Saudi Aramco is pressing ahead with several offshore incremental programmes in its bid to expand oil production capacity to 13 million barrels per day before the end of the decade.

The Saudi Arabian state-owned giant is carrying out multiple incremental projects at some of the country’s largest offshore oilfields, including Marjan, Zuluf and Berri.

Aramco recently said front-end engineering and design work is under way for its capacity expansion plans, with most of the incremental capacity likely to be added from the offshore fields.

While Aramco has awarded key engineering, procurement and construction contracts for the Marjan and Berri incremental projects, the EPC work on Zuluf expansion is in the tendering stage, with multiple onshore and offshore projects on offer, Upstream understands.

The much-delayed Zuluf development is expected to cost up to $8 billion and aims to boost the country's crude output by as much as 600,000 barrels per day, almost doubling the field’s production capacity.

Zuluf is said to be producing about 550,000 to 600,000 bpd of oil from the Arabian Medium reservoir and Aramco is targeting additional volumes from the Arabian Heavy reservoir in its next expansion phase.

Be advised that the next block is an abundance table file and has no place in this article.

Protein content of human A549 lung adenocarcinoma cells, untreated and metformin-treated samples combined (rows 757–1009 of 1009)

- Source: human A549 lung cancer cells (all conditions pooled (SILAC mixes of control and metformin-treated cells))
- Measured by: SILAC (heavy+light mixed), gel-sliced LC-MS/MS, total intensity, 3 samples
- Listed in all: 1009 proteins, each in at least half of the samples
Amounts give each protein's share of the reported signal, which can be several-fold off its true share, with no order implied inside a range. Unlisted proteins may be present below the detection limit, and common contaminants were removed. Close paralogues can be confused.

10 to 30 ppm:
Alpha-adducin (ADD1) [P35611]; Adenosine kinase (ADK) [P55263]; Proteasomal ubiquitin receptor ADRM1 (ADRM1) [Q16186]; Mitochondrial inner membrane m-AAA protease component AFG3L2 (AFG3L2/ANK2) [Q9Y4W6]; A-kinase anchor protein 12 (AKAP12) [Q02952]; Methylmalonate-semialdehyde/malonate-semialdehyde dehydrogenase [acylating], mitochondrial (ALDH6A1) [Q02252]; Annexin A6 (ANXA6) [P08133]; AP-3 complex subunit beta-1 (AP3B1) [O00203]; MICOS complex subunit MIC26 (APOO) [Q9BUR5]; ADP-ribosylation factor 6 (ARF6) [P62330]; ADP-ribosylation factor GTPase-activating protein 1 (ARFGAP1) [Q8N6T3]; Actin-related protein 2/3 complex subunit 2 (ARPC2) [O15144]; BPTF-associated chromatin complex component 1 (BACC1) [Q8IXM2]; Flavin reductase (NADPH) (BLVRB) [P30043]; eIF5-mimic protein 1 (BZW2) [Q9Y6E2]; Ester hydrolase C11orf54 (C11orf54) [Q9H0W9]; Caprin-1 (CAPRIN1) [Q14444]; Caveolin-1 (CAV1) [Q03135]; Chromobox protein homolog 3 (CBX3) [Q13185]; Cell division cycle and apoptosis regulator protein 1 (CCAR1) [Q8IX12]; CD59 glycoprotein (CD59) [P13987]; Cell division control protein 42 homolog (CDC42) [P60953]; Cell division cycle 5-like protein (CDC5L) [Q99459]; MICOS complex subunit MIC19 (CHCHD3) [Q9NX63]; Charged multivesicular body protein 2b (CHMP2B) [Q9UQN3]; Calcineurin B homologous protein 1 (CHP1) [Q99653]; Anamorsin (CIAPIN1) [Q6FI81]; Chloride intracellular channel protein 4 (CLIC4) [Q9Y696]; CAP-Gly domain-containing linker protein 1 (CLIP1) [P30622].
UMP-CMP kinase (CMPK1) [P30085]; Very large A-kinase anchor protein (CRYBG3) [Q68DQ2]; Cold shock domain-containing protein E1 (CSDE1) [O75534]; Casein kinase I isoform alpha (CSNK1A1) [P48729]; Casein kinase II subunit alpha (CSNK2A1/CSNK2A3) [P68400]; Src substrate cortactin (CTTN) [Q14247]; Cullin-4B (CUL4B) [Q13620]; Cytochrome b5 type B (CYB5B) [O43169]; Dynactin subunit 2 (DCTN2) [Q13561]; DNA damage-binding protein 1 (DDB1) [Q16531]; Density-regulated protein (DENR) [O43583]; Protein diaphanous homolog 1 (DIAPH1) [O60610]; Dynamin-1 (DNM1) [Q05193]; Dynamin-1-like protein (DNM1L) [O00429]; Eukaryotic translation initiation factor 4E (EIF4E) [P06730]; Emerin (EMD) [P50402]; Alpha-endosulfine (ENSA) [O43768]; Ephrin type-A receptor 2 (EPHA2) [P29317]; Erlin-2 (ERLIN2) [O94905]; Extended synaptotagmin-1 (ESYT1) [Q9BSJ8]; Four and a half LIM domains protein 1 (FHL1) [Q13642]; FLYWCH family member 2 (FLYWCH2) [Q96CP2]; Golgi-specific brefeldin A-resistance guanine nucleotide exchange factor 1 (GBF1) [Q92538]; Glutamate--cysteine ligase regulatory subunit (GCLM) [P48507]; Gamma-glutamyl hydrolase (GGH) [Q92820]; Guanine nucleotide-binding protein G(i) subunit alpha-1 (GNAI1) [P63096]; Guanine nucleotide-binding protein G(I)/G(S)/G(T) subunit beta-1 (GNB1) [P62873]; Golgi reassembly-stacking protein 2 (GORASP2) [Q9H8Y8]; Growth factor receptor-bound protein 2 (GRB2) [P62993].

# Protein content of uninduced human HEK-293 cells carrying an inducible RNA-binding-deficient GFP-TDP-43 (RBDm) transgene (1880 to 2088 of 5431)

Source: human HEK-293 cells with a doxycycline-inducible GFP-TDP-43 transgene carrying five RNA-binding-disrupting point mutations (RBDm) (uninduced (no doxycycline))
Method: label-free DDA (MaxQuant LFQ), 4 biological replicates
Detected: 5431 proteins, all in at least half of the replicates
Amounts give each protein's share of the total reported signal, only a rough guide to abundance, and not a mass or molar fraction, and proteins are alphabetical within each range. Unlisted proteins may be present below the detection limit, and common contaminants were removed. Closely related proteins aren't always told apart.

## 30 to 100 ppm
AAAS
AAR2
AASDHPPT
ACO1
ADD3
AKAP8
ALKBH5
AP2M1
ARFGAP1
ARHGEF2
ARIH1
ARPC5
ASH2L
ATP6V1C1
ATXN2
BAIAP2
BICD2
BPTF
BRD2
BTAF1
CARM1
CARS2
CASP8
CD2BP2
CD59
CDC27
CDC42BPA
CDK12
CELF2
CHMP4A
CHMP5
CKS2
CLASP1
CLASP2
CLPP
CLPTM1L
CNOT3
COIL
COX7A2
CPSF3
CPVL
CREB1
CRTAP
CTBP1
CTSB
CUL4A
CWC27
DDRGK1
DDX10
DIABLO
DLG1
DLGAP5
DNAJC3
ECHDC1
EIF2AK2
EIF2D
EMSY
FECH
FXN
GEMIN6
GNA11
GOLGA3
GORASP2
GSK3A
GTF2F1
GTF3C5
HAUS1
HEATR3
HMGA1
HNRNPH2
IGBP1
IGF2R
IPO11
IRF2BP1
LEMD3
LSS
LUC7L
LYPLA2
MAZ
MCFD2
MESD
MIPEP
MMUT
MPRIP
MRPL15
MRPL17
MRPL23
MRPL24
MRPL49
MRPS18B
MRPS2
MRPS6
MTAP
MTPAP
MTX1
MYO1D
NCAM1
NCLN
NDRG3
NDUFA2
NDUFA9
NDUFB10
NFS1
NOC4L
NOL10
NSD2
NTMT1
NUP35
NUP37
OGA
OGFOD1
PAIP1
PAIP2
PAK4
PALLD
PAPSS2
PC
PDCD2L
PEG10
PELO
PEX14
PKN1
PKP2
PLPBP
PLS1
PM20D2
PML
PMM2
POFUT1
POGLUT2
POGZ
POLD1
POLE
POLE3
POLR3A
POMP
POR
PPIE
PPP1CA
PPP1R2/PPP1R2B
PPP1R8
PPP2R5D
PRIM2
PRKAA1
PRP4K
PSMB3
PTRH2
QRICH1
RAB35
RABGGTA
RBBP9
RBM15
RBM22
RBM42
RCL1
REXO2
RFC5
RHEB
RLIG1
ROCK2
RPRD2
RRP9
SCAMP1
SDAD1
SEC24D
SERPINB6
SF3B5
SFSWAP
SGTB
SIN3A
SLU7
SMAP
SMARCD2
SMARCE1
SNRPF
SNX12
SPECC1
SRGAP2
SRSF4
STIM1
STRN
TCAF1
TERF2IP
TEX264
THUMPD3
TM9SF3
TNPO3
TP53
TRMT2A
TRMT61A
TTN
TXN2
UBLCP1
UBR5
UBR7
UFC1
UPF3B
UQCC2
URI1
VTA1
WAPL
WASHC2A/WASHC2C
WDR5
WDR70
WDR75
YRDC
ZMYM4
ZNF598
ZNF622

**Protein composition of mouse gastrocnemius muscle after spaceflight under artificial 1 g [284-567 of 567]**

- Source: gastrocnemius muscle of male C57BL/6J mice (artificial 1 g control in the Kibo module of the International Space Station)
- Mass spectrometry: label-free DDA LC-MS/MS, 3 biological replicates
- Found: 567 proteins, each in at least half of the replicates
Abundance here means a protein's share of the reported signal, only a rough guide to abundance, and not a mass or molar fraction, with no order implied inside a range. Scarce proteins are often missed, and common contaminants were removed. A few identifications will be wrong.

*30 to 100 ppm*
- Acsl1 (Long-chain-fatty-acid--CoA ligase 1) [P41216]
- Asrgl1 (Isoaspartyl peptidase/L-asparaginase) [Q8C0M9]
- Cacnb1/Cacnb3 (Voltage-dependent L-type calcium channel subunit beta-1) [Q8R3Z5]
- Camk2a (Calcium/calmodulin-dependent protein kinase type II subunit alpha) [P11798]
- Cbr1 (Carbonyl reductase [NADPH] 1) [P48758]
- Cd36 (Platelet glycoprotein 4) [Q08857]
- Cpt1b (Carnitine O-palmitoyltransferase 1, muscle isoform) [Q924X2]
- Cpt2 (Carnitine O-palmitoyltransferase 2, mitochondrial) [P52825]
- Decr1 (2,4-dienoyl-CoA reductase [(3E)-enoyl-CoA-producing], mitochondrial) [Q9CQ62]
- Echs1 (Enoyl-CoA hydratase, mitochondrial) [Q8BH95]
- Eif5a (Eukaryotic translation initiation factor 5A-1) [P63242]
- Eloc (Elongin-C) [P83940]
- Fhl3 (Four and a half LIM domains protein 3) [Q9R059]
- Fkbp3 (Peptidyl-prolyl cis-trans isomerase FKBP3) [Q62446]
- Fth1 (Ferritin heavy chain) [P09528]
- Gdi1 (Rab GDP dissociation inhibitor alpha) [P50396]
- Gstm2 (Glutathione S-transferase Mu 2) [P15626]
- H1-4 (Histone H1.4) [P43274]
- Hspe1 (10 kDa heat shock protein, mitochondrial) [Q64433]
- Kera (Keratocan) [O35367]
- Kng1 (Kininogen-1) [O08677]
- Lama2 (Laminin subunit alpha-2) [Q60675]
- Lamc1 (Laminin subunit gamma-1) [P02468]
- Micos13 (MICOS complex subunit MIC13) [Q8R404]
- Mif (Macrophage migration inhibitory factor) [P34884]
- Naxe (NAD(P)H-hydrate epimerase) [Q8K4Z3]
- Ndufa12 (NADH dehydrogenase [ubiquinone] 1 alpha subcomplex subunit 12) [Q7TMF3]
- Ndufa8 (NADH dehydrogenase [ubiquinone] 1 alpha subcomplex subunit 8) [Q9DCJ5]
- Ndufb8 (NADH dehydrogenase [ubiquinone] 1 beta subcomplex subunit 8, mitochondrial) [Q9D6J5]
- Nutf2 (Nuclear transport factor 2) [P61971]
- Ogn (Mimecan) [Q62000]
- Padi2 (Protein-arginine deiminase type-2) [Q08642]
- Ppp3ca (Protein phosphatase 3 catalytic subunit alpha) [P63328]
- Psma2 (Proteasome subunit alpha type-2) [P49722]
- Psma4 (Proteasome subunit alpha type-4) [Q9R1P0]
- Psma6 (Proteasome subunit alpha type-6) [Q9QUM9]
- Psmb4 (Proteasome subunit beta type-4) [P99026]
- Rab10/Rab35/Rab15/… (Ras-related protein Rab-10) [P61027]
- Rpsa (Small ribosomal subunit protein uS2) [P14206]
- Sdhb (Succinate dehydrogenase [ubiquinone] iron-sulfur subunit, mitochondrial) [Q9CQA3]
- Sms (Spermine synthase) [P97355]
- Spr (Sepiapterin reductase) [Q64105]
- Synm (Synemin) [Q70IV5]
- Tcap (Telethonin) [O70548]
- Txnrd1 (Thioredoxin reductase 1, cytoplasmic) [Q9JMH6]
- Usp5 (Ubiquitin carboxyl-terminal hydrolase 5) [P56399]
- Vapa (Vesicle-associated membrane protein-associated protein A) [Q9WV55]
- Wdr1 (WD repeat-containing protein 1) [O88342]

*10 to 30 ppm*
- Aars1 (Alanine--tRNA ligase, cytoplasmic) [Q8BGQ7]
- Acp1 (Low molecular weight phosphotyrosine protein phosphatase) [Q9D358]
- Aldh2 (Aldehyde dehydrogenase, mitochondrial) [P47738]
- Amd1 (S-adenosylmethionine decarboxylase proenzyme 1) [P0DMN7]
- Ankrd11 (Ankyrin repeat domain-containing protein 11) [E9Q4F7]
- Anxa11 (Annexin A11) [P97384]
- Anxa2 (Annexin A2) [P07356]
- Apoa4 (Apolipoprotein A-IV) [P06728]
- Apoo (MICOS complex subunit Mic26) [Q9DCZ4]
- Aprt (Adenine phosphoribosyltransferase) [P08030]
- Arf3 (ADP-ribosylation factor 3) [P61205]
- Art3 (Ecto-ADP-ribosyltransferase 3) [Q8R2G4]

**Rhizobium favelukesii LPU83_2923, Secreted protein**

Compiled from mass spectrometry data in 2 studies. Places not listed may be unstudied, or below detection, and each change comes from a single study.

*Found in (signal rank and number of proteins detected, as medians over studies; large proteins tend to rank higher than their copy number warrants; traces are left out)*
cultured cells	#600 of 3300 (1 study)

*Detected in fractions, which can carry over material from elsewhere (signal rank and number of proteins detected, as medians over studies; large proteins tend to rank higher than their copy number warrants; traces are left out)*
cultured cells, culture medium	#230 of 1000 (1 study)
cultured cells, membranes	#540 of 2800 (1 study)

Aramco earlier this year tendered for a quintet of offshore jobs for Zuluf that combined are likely to be valued upwards of $5 billion.

In addition to the Zuluf offshore projects, EPC players are chasing two packages for the field's onshore scope that together are believed to be worth more than $2.5 billion.

Along with the greenfield developments, Aramco has also been spending heavily on brownfield and offshore maintenance contracts that are exclusively offered to a group of long term agreement (LTA) players.

Aramco has been spending between $1.5 billion and $2 billion each year on LTA projects, but cash flows nosedived last year as the pandemic dragged regional economies into a sustained slowdown.

However, LTA spending this year has recovered substantially on the back of higher crude prices and improved market fundamentals.

Multiple offshore LTA EPC contracts have moved into the tendering stage, with Aramco expected to float several over the coming months.

The company’s LTA programme aims to rejuvenate oil and gas production from the country’s maturing oilfields.

Aramco plans to spend $35 billion this year in light of the improved market.

The company has said it “maintains a highly disciplined and flexible approach to capital allocation.”

Aramco spent $27 billion last year after budgets were slashed because of the pandemic, leading to project postponements as well as delays in payments to key contractors.

Capex this year is a significant improvement from 2020 but is much lower than its previous guidance of $40 billion to $45 billion.

Aramco said its increased spending this year is “primarily due to the start of initial phases of construction and procurement activities relating to increment projects, demonstrating the company’s ability to mobilise capital to target growth opportunities”.